Poles are packing their bags and returning from Norway to their home country. The reason is not only the Covid-19 pandemic but also rising wages in Poland and the falling value of the Norwegian krone (NOK). As a result, the Norwegian construction and shipbuilding industry is running out of workers, NRK TV alerts.
As the Polish Press Agency reports, the Norwegian public broadcaster NRK spoke to the plumber Wojciech Persinski, the head of a Polish community organization. He confirmed he knew many compatriots who had returned to Poland or moved to Germany.
– The earnings in Poland are better than before. Working in another country is difficult because of the different culture and language – Wojciech Persinski explains.
Paulina Olbryś, the Pole who deals with employment services in Norway, says that “Norway is no longer as popular among Poles as it was 10-12 years ago.”
NRK points out that many Poles left the Fjord country as early as 2016 when the value of the Norwegian krone had fallen. Several employers interviewed by NRK admit that the situation in the employment market for foreigners has changed.
– It is difficult now to get labour from Poland, especially the skilled one – says Jan Helge Vassnes of Vassnes Solutions, who employs 160 workers from Poland.
Jorgen Leegaard, director at the Federation of Norwegian Construction Industries (Byggenæringens Landsforening – BNL) notes that “things are getting better in many countries”.
– Workers from Eastern Europe prefer to work in their home countries rather than in distant Norway – he emphasizes.
Leegaard fears that a shortage of workers could cause delays in many construction projects, including important public facilities such as hospitals and schools.
Stein Lier-Hansen, director of the Norsk Industri organization, quoted by NRK, points out that “wages have risen sharply in the countries from which Norway sourced labour.”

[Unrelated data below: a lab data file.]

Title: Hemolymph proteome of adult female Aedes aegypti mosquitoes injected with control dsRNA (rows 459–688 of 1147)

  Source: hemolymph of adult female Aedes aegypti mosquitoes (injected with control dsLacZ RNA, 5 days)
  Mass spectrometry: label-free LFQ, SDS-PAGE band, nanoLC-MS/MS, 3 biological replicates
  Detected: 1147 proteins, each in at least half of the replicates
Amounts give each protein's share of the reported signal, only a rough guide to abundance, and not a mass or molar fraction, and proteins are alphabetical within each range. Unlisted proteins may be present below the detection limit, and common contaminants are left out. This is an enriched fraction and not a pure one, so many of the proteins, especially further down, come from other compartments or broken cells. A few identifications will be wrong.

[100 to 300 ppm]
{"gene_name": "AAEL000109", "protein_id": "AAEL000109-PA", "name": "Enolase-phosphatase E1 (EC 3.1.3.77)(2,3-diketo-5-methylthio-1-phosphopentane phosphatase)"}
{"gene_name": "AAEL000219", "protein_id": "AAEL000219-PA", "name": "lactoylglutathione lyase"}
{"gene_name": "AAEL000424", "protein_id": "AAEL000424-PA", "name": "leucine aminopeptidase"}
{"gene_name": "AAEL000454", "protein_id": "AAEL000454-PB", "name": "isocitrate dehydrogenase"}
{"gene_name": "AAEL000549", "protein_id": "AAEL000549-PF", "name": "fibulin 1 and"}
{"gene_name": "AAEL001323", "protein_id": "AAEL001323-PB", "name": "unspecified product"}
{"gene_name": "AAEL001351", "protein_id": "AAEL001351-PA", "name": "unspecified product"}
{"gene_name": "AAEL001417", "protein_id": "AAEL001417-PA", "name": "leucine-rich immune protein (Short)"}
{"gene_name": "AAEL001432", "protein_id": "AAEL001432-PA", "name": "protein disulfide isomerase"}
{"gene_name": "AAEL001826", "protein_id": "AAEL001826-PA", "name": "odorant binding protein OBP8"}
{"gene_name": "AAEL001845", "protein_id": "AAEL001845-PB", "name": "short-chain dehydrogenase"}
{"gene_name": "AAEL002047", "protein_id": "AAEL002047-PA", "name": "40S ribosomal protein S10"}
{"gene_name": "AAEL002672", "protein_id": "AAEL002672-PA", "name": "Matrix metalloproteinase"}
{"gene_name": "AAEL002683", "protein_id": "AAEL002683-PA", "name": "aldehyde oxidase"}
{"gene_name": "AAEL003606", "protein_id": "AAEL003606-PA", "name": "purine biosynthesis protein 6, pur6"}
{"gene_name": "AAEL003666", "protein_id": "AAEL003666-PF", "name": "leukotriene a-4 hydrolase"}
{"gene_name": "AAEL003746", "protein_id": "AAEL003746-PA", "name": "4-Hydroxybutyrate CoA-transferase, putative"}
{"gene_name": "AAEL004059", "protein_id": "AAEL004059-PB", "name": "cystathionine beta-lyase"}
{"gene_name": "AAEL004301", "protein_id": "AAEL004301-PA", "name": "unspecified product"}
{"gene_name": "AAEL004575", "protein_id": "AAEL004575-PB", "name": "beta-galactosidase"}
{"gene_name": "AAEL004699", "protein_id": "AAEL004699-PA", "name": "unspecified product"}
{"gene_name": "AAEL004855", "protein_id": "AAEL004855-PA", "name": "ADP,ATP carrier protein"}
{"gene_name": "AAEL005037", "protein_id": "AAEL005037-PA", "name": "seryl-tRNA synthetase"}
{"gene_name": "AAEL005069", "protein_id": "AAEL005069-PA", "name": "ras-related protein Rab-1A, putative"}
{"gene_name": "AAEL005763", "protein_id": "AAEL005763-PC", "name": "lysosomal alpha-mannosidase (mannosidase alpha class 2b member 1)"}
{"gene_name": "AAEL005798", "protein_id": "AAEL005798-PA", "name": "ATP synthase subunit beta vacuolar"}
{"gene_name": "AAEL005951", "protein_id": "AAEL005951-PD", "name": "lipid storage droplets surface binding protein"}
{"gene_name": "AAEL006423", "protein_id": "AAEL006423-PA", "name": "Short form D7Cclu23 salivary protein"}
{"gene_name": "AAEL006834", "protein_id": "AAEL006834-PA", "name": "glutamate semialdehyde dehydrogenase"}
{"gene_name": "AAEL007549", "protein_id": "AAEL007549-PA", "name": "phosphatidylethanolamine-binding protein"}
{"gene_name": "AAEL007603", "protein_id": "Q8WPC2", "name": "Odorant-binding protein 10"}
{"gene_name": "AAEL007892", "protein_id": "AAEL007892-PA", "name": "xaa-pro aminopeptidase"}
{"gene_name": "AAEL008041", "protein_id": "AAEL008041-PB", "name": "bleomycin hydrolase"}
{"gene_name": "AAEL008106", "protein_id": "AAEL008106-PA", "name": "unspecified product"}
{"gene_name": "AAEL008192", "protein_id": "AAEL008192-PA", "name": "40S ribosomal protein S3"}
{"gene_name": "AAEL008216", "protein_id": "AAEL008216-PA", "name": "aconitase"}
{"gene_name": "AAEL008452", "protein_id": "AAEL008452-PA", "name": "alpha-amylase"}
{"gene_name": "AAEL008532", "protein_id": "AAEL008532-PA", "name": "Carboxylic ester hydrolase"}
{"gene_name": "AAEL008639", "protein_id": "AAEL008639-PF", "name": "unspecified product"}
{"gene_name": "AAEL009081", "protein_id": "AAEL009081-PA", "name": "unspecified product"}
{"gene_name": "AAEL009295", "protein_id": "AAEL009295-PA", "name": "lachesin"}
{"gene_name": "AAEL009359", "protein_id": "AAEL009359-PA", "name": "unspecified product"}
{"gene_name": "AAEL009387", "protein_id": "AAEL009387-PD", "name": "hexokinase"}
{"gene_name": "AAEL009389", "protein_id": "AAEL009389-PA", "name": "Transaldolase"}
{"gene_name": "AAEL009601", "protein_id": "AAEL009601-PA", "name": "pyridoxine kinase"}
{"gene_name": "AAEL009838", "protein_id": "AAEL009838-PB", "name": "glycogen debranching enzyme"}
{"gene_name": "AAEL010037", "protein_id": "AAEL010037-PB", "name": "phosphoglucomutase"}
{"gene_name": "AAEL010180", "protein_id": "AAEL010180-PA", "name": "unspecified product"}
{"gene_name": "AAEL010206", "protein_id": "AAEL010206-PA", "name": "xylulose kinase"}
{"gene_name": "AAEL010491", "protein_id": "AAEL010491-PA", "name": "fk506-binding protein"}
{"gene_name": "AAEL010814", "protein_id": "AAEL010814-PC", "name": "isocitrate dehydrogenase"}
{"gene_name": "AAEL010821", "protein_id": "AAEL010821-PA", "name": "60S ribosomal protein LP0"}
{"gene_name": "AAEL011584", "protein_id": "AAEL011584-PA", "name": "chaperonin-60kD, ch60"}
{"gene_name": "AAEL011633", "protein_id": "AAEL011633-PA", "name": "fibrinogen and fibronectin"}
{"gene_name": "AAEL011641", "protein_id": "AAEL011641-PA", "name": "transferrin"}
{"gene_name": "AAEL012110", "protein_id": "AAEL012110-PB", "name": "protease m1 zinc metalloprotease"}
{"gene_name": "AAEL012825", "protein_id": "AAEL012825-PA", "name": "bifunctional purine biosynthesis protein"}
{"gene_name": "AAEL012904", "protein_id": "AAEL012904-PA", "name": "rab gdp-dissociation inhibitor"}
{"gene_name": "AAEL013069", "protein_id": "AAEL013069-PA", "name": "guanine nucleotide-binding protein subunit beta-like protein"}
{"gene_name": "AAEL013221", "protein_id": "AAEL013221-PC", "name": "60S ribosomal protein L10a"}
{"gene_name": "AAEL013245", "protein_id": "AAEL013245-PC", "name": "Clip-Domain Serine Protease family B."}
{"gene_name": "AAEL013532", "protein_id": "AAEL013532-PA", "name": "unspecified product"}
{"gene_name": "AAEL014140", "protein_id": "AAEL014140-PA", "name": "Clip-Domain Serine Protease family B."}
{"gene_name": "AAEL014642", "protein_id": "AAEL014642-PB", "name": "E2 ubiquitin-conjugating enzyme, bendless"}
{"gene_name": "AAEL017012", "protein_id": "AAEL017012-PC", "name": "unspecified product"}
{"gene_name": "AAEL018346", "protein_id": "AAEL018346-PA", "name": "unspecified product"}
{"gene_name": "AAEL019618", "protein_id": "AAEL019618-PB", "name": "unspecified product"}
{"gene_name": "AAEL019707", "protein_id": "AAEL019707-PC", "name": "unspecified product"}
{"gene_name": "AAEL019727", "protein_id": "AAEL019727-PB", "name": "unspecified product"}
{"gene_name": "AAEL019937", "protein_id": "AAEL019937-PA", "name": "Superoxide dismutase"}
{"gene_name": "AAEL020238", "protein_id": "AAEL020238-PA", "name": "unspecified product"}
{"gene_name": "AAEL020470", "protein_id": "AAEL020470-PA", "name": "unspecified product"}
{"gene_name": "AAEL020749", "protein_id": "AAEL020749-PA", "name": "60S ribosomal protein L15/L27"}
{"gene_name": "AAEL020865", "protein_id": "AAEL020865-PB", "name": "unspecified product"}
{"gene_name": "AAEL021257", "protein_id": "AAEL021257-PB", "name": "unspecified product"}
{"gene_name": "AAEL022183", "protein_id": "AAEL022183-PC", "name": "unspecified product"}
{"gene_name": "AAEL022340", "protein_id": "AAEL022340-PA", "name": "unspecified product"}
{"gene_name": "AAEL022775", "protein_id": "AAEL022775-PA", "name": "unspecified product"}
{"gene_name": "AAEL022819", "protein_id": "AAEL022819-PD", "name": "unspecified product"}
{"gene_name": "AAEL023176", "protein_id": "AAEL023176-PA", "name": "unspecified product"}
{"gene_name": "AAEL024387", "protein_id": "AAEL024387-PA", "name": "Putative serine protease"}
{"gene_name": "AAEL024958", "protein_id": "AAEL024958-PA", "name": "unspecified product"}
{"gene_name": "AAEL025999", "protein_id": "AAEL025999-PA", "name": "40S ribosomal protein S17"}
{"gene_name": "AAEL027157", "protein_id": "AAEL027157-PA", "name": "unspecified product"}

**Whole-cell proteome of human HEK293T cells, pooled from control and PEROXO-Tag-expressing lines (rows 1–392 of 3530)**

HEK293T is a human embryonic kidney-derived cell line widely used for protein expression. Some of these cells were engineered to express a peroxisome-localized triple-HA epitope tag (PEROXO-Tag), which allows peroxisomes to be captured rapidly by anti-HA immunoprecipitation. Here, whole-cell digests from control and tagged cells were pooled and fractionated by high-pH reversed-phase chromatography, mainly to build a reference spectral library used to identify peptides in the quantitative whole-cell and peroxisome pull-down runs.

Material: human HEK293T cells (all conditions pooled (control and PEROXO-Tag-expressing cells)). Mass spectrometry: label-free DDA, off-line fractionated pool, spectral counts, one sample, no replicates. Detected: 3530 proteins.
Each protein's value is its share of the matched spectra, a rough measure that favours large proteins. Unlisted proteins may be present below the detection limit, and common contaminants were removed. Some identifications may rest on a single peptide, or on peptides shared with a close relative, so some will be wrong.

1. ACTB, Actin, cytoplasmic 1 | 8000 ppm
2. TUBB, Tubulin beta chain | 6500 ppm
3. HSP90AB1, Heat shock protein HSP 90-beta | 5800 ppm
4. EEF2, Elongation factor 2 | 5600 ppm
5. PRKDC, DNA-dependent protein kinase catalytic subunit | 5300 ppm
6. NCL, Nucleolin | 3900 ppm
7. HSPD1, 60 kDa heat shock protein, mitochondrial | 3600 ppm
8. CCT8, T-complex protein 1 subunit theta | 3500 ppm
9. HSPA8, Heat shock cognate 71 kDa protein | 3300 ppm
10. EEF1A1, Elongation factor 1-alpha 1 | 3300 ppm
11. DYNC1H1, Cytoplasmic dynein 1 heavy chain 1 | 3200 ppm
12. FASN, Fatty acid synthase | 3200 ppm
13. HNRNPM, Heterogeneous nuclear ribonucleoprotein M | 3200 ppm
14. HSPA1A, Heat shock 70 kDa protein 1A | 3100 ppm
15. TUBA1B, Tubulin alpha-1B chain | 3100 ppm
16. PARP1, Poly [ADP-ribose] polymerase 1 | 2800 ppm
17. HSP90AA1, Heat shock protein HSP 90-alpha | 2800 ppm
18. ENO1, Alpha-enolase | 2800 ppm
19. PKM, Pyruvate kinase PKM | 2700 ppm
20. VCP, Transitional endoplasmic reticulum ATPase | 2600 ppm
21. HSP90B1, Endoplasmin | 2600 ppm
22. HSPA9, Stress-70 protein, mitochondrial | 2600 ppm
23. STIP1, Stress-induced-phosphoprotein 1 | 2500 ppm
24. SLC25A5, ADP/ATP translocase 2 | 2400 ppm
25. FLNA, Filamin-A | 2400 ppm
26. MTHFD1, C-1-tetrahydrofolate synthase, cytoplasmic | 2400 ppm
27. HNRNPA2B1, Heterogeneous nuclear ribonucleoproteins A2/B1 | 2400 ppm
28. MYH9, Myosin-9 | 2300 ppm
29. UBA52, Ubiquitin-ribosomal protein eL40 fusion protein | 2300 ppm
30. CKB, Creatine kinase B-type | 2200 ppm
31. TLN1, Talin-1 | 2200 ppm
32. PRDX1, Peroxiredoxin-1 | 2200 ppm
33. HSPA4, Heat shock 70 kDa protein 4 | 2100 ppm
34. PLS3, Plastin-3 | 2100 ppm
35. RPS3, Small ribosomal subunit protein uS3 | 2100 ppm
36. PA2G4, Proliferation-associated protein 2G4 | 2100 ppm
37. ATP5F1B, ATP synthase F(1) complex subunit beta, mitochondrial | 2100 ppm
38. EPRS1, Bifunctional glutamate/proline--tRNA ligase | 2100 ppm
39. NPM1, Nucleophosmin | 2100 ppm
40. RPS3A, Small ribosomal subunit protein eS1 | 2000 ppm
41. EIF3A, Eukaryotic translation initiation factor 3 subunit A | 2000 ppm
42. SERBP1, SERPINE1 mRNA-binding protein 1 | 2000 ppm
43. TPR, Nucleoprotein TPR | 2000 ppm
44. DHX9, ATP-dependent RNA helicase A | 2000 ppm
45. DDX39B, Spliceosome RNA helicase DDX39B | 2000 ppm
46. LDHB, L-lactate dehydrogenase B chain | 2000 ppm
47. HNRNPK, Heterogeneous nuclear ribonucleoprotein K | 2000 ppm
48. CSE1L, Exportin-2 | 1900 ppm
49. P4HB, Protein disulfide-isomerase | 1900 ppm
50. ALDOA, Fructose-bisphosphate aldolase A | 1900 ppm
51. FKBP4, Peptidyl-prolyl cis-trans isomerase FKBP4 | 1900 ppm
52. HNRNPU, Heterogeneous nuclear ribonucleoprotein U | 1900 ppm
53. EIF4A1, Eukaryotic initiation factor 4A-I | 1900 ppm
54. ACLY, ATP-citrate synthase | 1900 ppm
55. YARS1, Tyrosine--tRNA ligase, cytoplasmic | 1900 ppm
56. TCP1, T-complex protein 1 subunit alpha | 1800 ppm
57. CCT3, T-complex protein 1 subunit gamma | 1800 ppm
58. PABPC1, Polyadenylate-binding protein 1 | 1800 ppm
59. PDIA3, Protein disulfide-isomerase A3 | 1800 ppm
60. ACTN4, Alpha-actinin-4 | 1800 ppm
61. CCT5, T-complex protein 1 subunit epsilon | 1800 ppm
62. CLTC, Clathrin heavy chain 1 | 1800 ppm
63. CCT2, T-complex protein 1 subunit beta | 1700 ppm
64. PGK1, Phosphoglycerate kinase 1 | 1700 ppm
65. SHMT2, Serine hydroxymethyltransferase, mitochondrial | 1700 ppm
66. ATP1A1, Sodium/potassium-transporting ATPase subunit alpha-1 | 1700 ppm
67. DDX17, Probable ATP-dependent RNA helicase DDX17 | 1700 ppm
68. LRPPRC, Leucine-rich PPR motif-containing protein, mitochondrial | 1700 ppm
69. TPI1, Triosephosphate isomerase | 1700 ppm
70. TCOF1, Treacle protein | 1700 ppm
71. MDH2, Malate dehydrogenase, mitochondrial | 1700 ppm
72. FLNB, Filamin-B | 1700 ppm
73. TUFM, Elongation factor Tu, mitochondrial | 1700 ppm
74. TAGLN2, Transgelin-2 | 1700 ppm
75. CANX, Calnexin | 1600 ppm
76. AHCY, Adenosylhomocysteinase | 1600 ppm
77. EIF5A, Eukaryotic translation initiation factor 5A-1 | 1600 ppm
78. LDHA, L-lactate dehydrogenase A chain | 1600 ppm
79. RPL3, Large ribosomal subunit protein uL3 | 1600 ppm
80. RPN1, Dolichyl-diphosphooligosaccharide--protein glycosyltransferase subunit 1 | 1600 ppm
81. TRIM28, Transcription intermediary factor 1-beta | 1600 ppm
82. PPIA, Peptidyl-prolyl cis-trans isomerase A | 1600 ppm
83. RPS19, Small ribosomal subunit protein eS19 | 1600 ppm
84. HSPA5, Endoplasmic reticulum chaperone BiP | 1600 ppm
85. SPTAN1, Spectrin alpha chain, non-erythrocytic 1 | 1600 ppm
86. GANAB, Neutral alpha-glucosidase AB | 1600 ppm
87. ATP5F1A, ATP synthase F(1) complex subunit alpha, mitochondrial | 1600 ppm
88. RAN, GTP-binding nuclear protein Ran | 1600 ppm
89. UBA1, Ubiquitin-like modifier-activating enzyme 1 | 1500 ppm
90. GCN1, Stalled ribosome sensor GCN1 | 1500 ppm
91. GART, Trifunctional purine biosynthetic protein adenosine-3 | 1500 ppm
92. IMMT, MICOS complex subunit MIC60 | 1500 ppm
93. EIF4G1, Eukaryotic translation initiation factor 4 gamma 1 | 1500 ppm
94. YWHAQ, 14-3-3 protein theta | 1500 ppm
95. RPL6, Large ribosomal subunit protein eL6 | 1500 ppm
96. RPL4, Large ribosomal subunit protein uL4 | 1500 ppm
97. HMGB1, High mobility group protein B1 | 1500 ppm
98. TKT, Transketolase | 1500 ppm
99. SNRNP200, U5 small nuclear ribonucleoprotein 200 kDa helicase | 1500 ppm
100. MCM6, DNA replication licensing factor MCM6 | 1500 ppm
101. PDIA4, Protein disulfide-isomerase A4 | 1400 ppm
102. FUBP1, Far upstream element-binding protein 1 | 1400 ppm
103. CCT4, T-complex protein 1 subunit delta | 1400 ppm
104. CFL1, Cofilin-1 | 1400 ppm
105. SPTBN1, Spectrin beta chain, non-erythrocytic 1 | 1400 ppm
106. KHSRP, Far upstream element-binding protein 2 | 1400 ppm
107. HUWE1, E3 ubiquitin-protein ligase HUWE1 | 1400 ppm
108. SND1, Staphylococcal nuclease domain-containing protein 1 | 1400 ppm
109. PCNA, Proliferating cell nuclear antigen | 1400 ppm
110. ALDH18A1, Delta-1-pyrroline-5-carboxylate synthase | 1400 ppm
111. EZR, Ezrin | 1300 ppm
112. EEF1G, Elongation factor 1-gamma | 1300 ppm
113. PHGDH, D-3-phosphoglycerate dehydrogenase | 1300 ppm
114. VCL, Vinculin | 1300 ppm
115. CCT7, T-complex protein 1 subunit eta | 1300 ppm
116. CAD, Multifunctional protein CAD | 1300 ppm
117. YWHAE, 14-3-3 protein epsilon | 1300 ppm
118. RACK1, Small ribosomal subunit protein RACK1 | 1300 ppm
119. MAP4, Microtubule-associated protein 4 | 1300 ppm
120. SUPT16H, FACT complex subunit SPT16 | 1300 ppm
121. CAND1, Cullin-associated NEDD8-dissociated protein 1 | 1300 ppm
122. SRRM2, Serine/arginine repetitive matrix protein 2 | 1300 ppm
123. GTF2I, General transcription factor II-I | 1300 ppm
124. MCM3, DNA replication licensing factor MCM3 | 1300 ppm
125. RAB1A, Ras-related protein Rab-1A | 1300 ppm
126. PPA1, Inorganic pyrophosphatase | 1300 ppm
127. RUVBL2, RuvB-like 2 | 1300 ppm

As NRK reminds us, since 2004 (when Poland and other countries joined the EU), the number of people migrating from Eastern Europe to Norway and Western European countries has exploded.
– This has led to a lack of skilled labour, the consequences of which countries like Poland now have to face – a Norwegian journalist emphasizes.
The Oslo-based FAFO Institute for Labour and Social Research highlighted the development of vocational education in Poland in its 2020 report, including practices to help find successors for those who left. According to FAFO expert Jon Erik Dolvik, Norway should try to “find itself” after the exodus of Eastern European workers.
– We need to bet in Norway on vocational training, retraining of workers and have long-term strategies to ensure our labour supply. We cannot be a second Kuwait, which depends on the international economic situation – Dolvik emphasizes.
FAFO research published this spring shows that one in four Lithuanians and one in five Poles working in Norway are considering returning to their home country. Unfortunately, because of the Covid-19 pandemic, 2020 has been a difficult year for migrants working in Norway, who suffered shutdowns, layoffs, and the border’s closure to temporary workers.
In the picture above: Ulstein shipyard.